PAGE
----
A standard policy for wellness and catastrophic coverage for an unexpected, unavoidable ailment or accident could have been provided for a fraction of what Obamacare coverage costs, Roy added. “Obamacare forces insurers to offer products that carry all sorts of bells and whistles that most people don’t want but everyone will now need to pay for.”

Of couse the overriding question is: “Why don’t these people have insurance”? And there are a wide variety of answers….

  • Once they see even todays rates, many people decide their fortune telling crystal ball is very clear and they can see the future. Their vision of the future tells them there is no need for insurance. Translated: They don’t see the value.
  • There is certainly a group that can’t afford the premiums
  • The “pre-existing conditions” issue. Keep in mind almost all states have (or had) state risk pools to cover those who couldn’t qualify for private individual plans. Of course affordability could still be an issue.
  • There is a group of people who decide that using the ER is the best way to receive medical care and purposely don’t have insurance.
  • And finally the group that expects the government to provide it.

The solution for all of these people is apparently Obamacare which provides:

  • Extensive up front coverage, although deductibles can be fairly high
  • Guaranteed issue with no medical underwriting
  • The 10 “essential” health benefits
  • Subsidies for applicants with household incomes in the 133% – 400%  range of the Federal Poverty Level (FPL)
  • Does very little if anything at all to lower the cost of medical care
  • Has led to Hospitals buying private practices leading to higher costs of medical treatment. (For example, if your doctor prescribes an MRI, that send you to the hospital he’s associated with. Any idea what the most expensive facility to get an MRI or CT scan is? Yep, you guessed it.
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A Very Quick Guide To Health Insurance Exchanges

Very informative: A Very Quick Guide To Health Insurance Exchanges – Kaiser Health News.

Do keep one thing in mind as you read the article. If you are not subsidy eligible, there is no reason to purchase through the health insurance exchange/marketplace. There will be additional ‘metal’ plans available outside the marketplace that will provide the same bronze, silver, gold and platinum coverage that is availble through the marketplace.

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Why Congress is (or isn’t) exempt from Obamacare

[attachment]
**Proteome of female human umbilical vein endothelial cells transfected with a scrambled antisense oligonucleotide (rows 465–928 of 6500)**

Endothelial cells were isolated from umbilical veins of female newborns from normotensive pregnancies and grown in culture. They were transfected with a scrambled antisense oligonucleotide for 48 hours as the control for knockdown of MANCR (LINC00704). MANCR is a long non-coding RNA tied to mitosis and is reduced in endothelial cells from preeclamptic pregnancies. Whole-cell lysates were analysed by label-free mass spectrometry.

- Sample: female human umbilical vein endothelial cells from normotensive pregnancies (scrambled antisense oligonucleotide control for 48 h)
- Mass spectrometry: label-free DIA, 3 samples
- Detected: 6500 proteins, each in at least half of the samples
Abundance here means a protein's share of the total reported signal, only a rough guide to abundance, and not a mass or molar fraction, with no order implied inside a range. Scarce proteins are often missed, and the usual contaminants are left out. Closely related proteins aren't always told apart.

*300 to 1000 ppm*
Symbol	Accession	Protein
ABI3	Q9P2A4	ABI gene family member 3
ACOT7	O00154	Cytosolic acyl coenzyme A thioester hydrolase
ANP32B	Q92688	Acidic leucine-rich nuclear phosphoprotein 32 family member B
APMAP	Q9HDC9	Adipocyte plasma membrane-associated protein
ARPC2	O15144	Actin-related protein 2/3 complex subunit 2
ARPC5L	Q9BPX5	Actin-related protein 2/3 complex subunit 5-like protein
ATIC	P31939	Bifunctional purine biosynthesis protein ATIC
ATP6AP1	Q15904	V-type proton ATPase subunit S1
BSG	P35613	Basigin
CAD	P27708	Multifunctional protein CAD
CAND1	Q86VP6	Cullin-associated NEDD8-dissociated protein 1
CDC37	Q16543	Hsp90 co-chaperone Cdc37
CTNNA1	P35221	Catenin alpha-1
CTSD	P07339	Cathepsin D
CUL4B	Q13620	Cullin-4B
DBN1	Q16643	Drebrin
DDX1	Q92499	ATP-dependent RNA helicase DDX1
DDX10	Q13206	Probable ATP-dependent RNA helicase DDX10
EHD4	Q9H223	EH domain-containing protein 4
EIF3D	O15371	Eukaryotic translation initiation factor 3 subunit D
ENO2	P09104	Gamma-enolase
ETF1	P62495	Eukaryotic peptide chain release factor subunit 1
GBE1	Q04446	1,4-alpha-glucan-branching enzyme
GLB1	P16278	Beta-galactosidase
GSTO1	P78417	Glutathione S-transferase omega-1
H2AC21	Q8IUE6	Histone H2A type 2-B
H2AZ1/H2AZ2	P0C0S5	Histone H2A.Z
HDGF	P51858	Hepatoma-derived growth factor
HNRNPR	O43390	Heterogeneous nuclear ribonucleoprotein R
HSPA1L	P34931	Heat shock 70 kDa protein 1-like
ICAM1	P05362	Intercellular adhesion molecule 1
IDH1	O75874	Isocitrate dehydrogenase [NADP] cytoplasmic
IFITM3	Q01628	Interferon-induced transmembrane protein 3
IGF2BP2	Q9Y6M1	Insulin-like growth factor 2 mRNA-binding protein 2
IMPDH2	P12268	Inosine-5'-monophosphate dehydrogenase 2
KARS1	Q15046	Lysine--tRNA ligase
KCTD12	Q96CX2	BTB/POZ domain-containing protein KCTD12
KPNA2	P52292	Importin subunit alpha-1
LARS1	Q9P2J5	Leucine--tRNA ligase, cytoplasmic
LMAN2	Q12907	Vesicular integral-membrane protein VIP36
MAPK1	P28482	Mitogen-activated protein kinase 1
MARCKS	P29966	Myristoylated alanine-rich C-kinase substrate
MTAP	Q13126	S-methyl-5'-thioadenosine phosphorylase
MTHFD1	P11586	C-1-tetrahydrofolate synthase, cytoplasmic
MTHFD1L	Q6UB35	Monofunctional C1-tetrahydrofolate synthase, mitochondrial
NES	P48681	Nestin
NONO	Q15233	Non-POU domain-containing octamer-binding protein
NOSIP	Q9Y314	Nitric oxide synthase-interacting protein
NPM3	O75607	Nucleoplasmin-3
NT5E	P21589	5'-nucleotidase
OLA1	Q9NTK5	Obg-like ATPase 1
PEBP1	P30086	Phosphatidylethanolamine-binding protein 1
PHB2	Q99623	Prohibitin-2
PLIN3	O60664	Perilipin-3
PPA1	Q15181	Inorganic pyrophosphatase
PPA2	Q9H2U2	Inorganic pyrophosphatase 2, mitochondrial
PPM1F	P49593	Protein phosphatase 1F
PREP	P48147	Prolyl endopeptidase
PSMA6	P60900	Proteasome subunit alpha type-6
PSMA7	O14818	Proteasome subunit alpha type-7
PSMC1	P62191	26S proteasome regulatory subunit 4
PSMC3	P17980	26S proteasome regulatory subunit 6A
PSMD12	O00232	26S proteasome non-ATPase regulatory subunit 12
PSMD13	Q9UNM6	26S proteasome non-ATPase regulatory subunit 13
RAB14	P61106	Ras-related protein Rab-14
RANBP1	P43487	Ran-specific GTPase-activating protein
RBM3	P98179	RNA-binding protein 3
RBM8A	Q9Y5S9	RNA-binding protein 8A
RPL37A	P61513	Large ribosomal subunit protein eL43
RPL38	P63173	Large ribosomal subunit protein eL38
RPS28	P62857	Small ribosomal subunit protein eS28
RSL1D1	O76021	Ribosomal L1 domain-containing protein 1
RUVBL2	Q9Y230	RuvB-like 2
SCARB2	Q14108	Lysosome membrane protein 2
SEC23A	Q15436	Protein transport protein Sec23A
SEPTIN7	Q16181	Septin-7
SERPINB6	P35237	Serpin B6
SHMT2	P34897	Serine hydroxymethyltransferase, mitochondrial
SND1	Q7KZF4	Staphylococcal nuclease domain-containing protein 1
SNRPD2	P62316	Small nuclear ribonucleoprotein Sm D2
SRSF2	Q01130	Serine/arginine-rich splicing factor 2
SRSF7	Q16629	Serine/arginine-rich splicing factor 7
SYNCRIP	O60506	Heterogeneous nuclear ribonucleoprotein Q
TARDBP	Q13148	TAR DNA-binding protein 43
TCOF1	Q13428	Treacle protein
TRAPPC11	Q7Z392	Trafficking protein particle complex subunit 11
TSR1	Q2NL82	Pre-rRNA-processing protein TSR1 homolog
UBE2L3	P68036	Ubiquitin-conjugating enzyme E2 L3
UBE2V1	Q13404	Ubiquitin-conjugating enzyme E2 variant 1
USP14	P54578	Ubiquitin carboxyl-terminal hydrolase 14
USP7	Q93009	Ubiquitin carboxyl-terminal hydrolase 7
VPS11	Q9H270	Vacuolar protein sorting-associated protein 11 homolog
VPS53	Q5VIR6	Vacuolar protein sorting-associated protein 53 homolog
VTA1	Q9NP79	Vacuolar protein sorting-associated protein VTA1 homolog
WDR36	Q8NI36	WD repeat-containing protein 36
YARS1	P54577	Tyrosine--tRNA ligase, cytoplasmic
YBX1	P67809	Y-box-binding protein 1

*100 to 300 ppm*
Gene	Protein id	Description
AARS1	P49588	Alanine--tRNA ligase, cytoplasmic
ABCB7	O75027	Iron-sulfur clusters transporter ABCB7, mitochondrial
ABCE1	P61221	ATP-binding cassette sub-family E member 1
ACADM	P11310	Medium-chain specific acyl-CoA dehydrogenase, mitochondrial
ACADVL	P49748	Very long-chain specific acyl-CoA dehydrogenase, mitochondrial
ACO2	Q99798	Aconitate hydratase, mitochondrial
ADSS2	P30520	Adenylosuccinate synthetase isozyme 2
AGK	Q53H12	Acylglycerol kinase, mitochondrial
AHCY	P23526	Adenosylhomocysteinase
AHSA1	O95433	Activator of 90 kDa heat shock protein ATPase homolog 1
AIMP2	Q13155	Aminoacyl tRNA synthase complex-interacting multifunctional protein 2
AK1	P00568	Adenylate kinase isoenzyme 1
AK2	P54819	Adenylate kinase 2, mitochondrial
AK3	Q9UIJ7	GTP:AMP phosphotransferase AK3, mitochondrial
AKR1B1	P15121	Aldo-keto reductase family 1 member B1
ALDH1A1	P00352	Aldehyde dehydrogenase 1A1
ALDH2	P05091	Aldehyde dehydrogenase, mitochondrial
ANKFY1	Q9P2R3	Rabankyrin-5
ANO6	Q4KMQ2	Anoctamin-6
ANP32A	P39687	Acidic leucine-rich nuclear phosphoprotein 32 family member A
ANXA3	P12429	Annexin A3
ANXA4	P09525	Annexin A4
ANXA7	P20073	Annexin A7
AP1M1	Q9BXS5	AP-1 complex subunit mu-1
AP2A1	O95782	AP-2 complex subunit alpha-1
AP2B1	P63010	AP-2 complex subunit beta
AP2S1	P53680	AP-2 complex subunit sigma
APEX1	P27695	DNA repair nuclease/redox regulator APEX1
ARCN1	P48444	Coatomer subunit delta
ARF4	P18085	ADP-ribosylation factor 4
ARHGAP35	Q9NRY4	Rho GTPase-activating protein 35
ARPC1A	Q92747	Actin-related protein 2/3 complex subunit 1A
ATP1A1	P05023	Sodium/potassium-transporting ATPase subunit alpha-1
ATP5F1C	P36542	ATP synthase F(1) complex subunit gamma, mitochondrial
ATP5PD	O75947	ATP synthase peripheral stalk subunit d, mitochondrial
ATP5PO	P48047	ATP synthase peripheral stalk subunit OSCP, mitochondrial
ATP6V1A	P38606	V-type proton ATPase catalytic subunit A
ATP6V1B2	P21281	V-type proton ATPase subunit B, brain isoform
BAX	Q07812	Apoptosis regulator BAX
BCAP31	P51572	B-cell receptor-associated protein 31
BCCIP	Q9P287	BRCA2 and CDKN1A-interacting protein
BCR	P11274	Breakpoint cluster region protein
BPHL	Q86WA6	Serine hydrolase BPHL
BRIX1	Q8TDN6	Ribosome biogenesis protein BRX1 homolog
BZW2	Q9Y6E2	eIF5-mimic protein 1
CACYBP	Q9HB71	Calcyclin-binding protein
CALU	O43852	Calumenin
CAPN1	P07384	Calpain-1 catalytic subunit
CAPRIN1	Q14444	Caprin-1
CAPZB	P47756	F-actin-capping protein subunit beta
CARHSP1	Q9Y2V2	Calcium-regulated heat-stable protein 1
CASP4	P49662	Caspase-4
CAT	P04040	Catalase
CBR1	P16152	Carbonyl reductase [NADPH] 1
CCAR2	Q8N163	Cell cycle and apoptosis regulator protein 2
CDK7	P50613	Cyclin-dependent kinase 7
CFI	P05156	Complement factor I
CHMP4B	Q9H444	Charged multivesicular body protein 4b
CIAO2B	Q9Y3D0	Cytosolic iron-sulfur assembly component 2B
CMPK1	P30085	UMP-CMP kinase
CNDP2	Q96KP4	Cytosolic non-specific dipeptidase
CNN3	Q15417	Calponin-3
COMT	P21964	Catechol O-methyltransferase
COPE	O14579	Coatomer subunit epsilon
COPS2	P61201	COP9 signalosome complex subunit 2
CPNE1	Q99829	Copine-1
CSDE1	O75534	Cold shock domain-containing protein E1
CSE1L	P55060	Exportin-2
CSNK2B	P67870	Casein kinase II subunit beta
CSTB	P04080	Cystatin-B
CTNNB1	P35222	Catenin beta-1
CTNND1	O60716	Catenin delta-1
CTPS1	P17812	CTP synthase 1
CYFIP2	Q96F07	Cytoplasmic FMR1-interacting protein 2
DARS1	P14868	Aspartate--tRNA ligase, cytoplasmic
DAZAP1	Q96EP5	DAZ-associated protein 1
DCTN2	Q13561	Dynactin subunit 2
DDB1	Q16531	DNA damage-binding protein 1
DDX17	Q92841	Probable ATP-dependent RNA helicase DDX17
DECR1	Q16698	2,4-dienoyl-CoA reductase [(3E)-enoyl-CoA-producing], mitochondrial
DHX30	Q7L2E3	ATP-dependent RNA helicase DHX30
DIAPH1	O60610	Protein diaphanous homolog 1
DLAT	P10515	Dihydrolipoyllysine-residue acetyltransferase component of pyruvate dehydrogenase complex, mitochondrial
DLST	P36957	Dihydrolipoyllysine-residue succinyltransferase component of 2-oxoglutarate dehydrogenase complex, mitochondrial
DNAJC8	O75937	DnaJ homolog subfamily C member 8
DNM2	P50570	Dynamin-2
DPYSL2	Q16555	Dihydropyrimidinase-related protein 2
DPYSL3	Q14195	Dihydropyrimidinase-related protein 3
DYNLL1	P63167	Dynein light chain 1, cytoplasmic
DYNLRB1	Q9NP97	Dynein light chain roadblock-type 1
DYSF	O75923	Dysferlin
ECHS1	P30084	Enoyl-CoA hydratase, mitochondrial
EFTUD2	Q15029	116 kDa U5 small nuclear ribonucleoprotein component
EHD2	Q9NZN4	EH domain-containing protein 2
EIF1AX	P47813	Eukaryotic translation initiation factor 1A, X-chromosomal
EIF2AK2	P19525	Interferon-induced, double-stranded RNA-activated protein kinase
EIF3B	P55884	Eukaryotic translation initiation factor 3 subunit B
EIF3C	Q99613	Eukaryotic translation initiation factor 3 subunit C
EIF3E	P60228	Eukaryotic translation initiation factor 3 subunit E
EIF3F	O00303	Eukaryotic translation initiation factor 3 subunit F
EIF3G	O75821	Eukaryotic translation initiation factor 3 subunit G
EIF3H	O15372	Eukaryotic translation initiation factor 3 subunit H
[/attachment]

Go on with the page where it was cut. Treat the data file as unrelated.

Why Congress is (or isn’t) exempt from Obamacare. The Obamcare government exemption explained…

Of all the arguments against the Affordable Care Act that congressional Republicans are mustering in the debate over the spending bill, one hits closest to home. Congress, they say, is exempt from the very law that applies to everyone else.

The truth: Members of Congress are treated differently under Obamacare, but they’re not exempt. In fact, by forcing them to purchase health insurance through publicly run exchanges, they’re impacted more by that key provision than similar employees in private sector — or even in government.

But members of Congress will also be able to purchase their insurance under terms that are more favorable than other employees — in government or in business — who have access to employer-provided health care.

Not a bad deal to be living inside the castle walls!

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Washington Health Insurance Exchange Set To Open

The exchanges are getting ready for blast off – Washington Health Insurance Exchange Set To Open | KUOW News and Information.

Starting Tuesday, Oct. 1, uninsured people will be able to shop online for private insurance in health insurance marketplaces, also known as exchanges. In Seattle, nonprofits and other organizations have been out educating people about how to sign up for insurance through the exchange.

And insured people can sign up too!

Washington state set up a website called the Health Benefit Exchange where people can compare healthcare plans, find tax credits and get financial aid. The healthcare marketplace goes live and open enrollment runs from Oct. 1 to March 31.